Li Nanfei is an UN-registered refugee struck in Thailand for years after fleeing ChinaChinese dissident’s arrest over Xi protest sparks concern – UCA News
Li Nanfei was arrested in Bangkok, Thailand, for protesting against Chinese leader Xi Jinping with a placard reading, ‘His Majesty President Xi, put an end to dictatorship in China! Give the people back their freedom!’ (Photo: RFA/Twitter)
By UCA News reporter Published: November 23, 2022 10:29 AM GMT
The arrest of a Chinese dissident activist living as a refugee in Thailand for staging a one-man protest against the “oppressive dictatorship” of China’s President Xi Jinping has sparked concerns.
Li Nanfei, a veteran rights activist was arrested by police in the Thai capital Bangkok on Nov. 21 on the charge of “illegal immigration” after he failed to show his passport on request, Radio Free Asia(RFA) reported on Nov. 22.
Li is an UN-registered refugee stranded in Thailand for years seeking resettlement in a third country after fleeing China.
During his protest, Li held a placard that read: “His Majesty President Xi, put an end to dictatorship in China! Give the people back their freedom!”
The Chinese leader was in Bangkok to attend the Asia-Pacific Economic Cooperation (APEC) summit.
Li said that he was inspired by Peng Lifa’s Beijing Sitong Bridge protest against president Xi on Oct. 13.
“If Mr. Peng Lifa could display a banner in such a dangerous location as Beijing to protest against Xi Jinping’s ascension to the throne, I couldn’t justify doing or saying nothing when Xi Jinping came here, given that I am in Thailand.”
The protest by Feng was a few days before the beginning of the 20th National Congress of the Chinese Communist Party (CCP).
The handwritten banner strung along Beijing’s Sitong Bridge was against Xi’s cult of personality, dictatorship, human rights violations, strengthening of censorship, seeking of leadership for life, and implementation of the zero-COVID policy.
The protestor was detained swiftly but his brave actions triggered rights activists and supporters to speak out against the Chinese authorities on a global scale.
Li told RFA that such protests as his would keep Xi away from harming people.
“If there are people like me waiting to welcome him whenever Xi Jinping goes anywhere, then he won’t be able to go anywhere, and will have to stay in China, rather than going overseas to harm other people,” he said.
Li also stated that the police officials who arrested him confided their sympathies at his plight, but “there was nothing they could do about it.”
“[All three of them] gave me the thumbs-up and told me they didn’t like dictators.”
“One of them told me they would try to find some way to let me stay in Thailand, but that I wouldn’t be able to hold onto my current political views,” Li said.
The fate of Li is yet to be known as Thai police and immigration officials are yet to comment on his arrest and subsequent proceedings against him.
There have been many cases of arrests and deportation of Chinese dissidents from Thailand, which is a major concern among rights activists.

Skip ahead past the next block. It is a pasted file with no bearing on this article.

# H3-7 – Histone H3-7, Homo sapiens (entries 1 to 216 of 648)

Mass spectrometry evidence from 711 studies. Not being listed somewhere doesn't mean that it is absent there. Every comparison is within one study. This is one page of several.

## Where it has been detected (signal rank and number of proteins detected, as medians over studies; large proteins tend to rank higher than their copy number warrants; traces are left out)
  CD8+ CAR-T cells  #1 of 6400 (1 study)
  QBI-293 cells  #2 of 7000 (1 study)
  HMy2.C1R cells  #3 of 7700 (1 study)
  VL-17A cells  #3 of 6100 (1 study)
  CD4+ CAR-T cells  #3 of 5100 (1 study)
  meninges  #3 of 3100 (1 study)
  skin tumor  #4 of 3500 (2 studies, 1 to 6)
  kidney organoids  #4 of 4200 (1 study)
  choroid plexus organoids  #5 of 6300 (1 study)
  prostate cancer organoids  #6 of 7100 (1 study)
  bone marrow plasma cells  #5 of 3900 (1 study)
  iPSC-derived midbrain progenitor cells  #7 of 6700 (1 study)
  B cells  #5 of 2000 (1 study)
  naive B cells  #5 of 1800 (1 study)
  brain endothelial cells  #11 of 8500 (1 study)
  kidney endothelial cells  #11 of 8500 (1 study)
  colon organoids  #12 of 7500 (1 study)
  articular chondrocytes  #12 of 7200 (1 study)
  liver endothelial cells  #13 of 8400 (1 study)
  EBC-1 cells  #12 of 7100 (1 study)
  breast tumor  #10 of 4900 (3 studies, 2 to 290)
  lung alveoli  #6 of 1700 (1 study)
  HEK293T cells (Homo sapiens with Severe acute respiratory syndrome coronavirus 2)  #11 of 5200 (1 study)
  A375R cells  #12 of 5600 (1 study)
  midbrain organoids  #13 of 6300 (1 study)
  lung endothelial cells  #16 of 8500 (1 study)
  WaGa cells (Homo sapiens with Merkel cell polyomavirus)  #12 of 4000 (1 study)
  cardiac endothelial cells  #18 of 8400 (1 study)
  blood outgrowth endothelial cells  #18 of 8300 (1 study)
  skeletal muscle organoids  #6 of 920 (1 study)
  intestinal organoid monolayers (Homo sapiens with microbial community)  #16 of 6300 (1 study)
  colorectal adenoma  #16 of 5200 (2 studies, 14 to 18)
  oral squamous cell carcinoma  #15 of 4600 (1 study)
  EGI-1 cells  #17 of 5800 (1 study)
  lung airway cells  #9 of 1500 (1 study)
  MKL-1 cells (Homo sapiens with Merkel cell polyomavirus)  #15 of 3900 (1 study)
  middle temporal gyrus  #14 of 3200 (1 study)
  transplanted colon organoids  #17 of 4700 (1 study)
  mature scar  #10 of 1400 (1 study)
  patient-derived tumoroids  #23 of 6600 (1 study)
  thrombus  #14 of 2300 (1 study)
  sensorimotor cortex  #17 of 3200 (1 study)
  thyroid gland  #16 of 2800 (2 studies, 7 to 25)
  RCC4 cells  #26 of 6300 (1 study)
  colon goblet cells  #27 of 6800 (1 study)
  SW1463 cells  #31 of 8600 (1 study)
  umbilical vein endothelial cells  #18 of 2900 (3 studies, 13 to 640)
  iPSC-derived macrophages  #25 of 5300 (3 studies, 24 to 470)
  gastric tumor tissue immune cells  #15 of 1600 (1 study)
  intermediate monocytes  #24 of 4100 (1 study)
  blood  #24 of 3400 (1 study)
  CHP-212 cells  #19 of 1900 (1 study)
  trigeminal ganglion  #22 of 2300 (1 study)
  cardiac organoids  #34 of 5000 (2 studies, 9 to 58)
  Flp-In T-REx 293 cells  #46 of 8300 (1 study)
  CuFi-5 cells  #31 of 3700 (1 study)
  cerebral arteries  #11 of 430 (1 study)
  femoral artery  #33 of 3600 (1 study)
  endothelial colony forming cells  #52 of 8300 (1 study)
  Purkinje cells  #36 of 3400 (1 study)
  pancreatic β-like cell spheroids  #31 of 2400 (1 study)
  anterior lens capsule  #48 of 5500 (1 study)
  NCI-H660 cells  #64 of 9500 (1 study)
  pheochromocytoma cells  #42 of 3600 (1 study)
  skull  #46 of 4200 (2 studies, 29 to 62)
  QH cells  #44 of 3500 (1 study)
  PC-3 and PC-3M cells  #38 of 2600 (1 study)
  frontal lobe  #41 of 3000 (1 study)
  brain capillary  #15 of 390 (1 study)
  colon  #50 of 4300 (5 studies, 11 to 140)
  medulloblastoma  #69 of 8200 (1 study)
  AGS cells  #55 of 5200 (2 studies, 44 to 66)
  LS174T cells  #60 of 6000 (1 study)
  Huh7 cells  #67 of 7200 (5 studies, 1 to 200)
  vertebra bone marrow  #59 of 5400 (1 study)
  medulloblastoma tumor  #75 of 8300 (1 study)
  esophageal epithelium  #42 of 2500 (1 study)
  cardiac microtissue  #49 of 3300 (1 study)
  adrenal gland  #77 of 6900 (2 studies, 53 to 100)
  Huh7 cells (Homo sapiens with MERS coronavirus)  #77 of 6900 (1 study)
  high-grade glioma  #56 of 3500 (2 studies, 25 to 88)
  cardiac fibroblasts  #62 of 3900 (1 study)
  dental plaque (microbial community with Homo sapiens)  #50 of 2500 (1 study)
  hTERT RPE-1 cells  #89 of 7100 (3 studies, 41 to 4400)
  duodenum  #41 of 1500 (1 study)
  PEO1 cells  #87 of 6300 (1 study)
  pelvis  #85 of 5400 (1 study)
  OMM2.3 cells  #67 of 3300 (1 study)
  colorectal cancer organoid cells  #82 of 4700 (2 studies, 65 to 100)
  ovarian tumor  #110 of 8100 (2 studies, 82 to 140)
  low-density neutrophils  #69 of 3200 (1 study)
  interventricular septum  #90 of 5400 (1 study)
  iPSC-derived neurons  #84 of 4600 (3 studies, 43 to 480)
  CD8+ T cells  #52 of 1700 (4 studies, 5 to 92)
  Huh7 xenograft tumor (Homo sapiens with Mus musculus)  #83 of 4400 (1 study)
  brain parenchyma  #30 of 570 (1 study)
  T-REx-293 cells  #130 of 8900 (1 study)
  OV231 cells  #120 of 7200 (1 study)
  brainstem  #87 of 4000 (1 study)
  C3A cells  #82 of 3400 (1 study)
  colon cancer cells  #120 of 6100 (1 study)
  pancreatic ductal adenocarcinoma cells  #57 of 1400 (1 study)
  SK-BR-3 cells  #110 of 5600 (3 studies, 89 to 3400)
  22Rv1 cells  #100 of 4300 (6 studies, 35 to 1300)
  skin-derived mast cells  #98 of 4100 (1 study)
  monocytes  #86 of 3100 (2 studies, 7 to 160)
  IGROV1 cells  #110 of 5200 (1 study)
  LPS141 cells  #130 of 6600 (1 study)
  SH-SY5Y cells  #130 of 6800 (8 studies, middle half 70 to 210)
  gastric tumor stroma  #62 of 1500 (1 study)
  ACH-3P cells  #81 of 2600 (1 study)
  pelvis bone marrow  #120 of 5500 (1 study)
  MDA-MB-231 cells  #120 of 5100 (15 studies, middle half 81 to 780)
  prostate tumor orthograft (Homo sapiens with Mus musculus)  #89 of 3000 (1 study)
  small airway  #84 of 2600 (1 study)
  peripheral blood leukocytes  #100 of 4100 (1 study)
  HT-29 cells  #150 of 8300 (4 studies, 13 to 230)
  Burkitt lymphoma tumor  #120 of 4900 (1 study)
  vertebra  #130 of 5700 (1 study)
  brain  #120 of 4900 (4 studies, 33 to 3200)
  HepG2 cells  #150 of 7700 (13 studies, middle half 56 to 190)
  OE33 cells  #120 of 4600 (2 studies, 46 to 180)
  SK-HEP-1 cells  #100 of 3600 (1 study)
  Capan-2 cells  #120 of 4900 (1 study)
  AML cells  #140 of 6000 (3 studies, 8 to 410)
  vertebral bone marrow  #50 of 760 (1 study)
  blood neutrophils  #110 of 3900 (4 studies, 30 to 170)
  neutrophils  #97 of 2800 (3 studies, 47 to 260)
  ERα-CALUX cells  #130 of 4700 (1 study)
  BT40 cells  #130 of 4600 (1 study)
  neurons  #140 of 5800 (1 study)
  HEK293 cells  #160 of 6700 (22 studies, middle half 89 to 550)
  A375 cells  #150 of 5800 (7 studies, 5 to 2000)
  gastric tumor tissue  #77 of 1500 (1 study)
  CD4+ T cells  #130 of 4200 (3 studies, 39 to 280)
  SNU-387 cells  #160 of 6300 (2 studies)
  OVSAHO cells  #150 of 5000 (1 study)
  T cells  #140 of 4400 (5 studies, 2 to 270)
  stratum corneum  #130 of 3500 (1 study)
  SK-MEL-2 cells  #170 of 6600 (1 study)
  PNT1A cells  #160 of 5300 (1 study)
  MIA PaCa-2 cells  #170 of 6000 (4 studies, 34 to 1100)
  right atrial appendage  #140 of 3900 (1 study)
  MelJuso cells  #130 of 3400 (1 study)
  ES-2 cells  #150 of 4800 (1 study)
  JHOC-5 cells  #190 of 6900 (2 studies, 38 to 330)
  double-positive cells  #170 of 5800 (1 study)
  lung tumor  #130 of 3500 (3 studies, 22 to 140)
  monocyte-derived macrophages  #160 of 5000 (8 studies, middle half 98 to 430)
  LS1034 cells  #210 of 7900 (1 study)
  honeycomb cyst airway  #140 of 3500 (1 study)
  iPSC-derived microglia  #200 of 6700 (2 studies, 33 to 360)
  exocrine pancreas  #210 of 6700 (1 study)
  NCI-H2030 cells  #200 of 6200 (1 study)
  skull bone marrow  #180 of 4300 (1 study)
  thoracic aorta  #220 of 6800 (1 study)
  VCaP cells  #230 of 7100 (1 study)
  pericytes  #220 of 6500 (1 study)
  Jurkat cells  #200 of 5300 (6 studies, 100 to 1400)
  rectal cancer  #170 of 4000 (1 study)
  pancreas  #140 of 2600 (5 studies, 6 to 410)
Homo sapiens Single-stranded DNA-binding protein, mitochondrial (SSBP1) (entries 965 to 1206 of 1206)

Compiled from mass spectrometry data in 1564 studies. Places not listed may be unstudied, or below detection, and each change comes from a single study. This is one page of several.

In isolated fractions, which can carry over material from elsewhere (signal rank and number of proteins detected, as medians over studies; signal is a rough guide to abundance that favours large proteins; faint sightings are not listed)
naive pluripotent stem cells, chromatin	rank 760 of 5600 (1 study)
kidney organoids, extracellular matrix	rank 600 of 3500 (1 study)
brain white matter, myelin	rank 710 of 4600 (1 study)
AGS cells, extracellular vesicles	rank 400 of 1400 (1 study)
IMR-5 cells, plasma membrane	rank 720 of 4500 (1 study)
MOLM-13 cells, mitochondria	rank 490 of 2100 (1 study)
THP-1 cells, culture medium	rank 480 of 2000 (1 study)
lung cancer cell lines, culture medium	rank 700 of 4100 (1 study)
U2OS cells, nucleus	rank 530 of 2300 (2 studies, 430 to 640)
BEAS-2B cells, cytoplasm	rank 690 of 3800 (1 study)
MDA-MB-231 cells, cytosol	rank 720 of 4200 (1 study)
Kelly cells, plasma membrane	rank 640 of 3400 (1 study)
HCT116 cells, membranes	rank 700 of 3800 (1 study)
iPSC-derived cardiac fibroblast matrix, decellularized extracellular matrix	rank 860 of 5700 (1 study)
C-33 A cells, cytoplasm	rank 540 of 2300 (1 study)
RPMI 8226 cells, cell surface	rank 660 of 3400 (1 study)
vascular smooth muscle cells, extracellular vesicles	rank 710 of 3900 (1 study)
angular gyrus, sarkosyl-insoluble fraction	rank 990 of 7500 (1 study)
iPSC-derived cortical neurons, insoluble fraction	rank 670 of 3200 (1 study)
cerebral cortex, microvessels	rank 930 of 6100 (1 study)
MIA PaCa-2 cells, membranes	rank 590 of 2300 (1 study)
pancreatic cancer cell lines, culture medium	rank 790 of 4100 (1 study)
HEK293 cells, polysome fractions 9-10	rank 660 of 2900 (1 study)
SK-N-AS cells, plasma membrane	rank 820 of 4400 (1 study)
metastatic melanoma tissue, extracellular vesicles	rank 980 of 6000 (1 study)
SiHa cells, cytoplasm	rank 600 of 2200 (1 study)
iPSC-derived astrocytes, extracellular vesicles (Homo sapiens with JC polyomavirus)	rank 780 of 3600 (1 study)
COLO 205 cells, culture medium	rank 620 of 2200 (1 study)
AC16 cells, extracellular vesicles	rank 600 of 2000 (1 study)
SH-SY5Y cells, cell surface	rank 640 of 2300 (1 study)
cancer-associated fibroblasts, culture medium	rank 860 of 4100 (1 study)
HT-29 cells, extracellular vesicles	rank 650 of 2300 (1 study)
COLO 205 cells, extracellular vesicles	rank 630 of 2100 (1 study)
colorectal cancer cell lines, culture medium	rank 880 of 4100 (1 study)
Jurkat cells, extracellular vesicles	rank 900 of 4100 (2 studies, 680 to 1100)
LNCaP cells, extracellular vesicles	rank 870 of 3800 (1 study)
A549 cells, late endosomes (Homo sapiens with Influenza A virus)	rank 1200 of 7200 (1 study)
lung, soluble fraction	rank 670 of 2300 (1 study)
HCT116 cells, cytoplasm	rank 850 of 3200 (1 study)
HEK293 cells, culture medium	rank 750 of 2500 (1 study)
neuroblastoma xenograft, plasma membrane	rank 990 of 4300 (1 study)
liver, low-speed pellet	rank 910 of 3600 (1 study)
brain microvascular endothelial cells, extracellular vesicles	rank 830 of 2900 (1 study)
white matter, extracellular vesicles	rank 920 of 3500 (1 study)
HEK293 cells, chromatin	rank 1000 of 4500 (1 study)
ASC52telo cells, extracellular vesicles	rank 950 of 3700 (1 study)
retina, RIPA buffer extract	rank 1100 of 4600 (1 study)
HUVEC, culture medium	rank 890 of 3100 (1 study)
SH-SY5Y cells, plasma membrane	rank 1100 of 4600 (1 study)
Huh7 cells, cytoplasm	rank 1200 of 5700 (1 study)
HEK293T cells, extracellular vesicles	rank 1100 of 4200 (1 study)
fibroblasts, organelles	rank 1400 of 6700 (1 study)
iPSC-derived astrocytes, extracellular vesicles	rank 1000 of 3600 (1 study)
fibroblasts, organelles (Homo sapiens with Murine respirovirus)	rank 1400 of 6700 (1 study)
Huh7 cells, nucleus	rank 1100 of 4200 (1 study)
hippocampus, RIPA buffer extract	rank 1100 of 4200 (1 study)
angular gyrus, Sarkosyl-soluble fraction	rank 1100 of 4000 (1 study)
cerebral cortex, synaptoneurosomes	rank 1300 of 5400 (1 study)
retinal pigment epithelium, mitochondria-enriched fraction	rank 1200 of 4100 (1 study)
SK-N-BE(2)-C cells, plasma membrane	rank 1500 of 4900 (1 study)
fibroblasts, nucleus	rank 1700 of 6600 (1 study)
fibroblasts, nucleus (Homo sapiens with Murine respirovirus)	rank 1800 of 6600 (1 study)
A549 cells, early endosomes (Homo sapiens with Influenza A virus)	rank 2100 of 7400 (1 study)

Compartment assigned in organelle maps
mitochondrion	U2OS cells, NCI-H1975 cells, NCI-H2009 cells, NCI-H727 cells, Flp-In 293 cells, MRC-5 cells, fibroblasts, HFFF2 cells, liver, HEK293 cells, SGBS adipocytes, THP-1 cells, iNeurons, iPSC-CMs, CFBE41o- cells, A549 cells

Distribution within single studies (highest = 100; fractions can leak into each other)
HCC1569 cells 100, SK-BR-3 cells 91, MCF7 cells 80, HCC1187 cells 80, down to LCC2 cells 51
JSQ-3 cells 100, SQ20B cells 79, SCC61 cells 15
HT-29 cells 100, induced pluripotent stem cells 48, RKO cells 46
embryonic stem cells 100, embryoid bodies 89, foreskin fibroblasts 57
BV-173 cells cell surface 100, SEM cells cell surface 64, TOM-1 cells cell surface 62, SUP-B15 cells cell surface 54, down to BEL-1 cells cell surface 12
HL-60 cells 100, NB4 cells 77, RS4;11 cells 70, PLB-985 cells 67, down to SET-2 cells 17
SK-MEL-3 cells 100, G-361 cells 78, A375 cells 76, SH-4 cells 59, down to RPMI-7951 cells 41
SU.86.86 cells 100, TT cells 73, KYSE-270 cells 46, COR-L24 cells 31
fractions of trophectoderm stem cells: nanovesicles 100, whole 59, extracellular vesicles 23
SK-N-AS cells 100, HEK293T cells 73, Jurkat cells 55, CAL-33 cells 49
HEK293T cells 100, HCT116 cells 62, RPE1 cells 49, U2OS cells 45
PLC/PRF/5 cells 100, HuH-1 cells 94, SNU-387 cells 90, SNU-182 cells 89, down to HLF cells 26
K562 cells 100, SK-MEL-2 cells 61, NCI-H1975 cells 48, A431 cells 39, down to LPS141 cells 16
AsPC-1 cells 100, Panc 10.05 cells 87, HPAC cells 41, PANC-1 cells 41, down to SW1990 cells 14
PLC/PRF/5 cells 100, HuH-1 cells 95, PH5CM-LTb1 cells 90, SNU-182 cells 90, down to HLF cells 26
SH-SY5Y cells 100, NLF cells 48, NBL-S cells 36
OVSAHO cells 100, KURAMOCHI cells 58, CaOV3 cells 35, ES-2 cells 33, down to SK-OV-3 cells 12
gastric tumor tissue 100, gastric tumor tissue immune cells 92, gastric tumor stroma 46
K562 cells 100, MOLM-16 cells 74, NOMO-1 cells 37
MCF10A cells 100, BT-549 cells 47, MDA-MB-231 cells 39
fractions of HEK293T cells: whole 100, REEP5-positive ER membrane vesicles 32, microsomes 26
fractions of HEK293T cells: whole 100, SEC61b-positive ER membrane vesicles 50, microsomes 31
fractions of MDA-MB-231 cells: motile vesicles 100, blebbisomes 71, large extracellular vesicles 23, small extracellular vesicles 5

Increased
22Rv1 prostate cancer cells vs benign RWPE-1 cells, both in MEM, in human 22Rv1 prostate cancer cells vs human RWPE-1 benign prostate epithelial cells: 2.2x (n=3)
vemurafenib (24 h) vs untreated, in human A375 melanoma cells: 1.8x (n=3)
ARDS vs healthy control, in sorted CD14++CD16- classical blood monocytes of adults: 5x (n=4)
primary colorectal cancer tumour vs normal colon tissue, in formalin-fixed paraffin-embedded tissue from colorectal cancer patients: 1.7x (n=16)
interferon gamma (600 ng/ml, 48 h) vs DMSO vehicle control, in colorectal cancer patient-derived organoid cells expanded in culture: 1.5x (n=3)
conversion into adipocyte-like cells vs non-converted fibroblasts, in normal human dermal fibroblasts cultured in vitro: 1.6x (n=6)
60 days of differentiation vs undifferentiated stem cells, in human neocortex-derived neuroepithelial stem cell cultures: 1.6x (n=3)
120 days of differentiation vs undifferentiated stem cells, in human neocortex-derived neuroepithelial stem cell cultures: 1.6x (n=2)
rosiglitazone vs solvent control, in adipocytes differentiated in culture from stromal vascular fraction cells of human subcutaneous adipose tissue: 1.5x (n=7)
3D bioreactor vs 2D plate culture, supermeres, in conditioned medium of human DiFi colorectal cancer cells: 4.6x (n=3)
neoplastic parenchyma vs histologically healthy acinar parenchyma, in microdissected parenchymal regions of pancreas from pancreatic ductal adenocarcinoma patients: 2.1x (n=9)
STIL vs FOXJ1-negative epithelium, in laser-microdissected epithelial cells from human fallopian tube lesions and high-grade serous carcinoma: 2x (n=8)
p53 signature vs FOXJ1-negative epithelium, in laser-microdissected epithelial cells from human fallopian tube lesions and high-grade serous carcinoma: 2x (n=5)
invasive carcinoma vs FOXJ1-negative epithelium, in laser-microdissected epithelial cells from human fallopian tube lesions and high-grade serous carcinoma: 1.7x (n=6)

Chinese activist Hu Junxiong, who has been in Thailand for seven years, said he is very worried about Li’s safety.
“Li Nanfei has been thrown into prison unjustly,” Hu told RFA.
“According to my information, he is currently locked up in Huai Khwang police station, where the conditions are very poor,” he said. “There is nothing there, just an iron cage. [Li has been] locked in an iron cage.”
“Refugees stranded in Thailand need effective protection as soon as possible, to ensure our personal safety,” Hu said.
Hao Dan, a Canada-based democracy activist said that he and fellow activists are doing their best to win international support for Li and the other refugees in Thailand.
“We strongly call for Li Nanfei’s release as soon as possible,” he said. “We need to explain… the evil and despicable methods used by the Chinese government.”
“Pro-democracy activists, whether they are in China or overseas, have suffered so much persecution,” Hao said.
Earlier this month, Chinese state security police in Bangkok detained Adiyaa, an ethnic Mongolian Chinese national who fled the country after his involvement in 2020 protests over a ban on Mongolian-medium teaching in schools.
Earlier in 2019, Thai police detained two Chinese refugees — Jia Huajiang and Liu Xuehong — who had helped jailed rights activist Huang Qi before fleeing the country.
The Chinese government’s arrest of rights activist Dong Guangping and political cartoonist Jiang Yefei in 2018 after they were sent home from Thailand during their wait for resettlement as political refugees, prompted an international outcry.
In a recent development, Canadian officials have begun an investigation against illegal Chinese police stations set up in the country to harass Chinese expatriates, reported AFP.
Spain-based human rights group Safeguard Defenders reported in October 2022 that the police posts in a residential home, a single-storied commercial building and a convenience store in the Toronto area, are among 54 worldwide.
The NGO reported in September that the stations “serve a far more sinister and wholly illegal purpose” than Beijing has acknowledged, including tracking and pursuing targets.
It said a total of 230,000 Chinese nationals were returned to China between April 2021 and July 2022, mostly from countries in Asia, through methods that include “threats and harassment to family members back home or directly to the target abroad.”